# Hipergeometric. Kids and candy.

Problem

There are $15$ identical bags of candy each containing $20$ yellow, $15$ red, $5$ blue and $10$ green candies. $15$ children are each given their own candy bag and each randomly picks $12$ candies from their own bags.

What is the probability that at least two of the kids will have at least one green candy?

This what I get so far:

Each bag contains $N=50$ candies out of which $k=10$ are green. Each child draws $n=12$ times without replacement. Considering the number of "successes", drawing a green candy, this is a Hypergeometric distribution with parameters $N,k,n$.

Therefore, the probability that a child draws at least one candy is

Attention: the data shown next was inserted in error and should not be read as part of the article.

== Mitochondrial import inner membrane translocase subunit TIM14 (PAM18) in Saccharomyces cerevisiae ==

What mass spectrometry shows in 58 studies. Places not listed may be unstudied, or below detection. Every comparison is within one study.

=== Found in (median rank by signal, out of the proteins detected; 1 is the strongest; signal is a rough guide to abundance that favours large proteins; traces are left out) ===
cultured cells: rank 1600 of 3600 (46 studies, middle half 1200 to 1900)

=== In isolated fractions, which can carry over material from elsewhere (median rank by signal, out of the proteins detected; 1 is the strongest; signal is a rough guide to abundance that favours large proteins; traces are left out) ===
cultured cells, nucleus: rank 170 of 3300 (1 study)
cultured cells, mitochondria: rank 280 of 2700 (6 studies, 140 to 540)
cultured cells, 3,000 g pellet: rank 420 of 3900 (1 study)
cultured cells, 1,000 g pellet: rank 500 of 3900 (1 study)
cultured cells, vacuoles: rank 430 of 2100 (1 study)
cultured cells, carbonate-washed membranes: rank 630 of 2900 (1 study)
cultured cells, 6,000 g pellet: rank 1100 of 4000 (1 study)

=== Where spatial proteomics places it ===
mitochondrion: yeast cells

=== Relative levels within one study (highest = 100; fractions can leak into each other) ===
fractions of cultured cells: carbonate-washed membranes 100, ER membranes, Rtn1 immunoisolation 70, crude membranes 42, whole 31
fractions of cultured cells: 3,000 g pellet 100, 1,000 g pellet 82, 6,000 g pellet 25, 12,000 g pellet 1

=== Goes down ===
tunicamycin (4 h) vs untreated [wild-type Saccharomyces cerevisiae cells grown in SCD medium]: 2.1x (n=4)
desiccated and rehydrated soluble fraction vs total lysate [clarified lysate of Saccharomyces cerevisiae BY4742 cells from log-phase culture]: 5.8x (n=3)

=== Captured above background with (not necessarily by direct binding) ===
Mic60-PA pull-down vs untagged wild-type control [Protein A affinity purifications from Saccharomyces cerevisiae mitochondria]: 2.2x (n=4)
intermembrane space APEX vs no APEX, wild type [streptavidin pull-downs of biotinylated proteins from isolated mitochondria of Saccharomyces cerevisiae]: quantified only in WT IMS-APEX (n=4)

$$1-\frac{40\choose12}{50\choose 12}.$$

Now, I need to calculate the probabilty of two of this 15 kids will have at least one green candy. I'm stuck here.

I show my progress, after the help:

I calculate P(X>=)=1-P(X=0) = 0.9539 Then Y=# of kids with green candy.

P(y>=2)= 1- 15Cn0 p^0 (1-p0)^15 - 15Cn1 p^1 (1-p)^14 = 1-[(1)(1)(0.0461)^15 - (15 (0.9539) (0.0461)^14] = aprox 1

After all this I'm thinking:

Is that true? The probability of at leat two kids have at least one green candy could be 100%?

Ok, let P(a child has at least one green candy) = $p$, which you have computed.
Now apply binomial$(15,p)$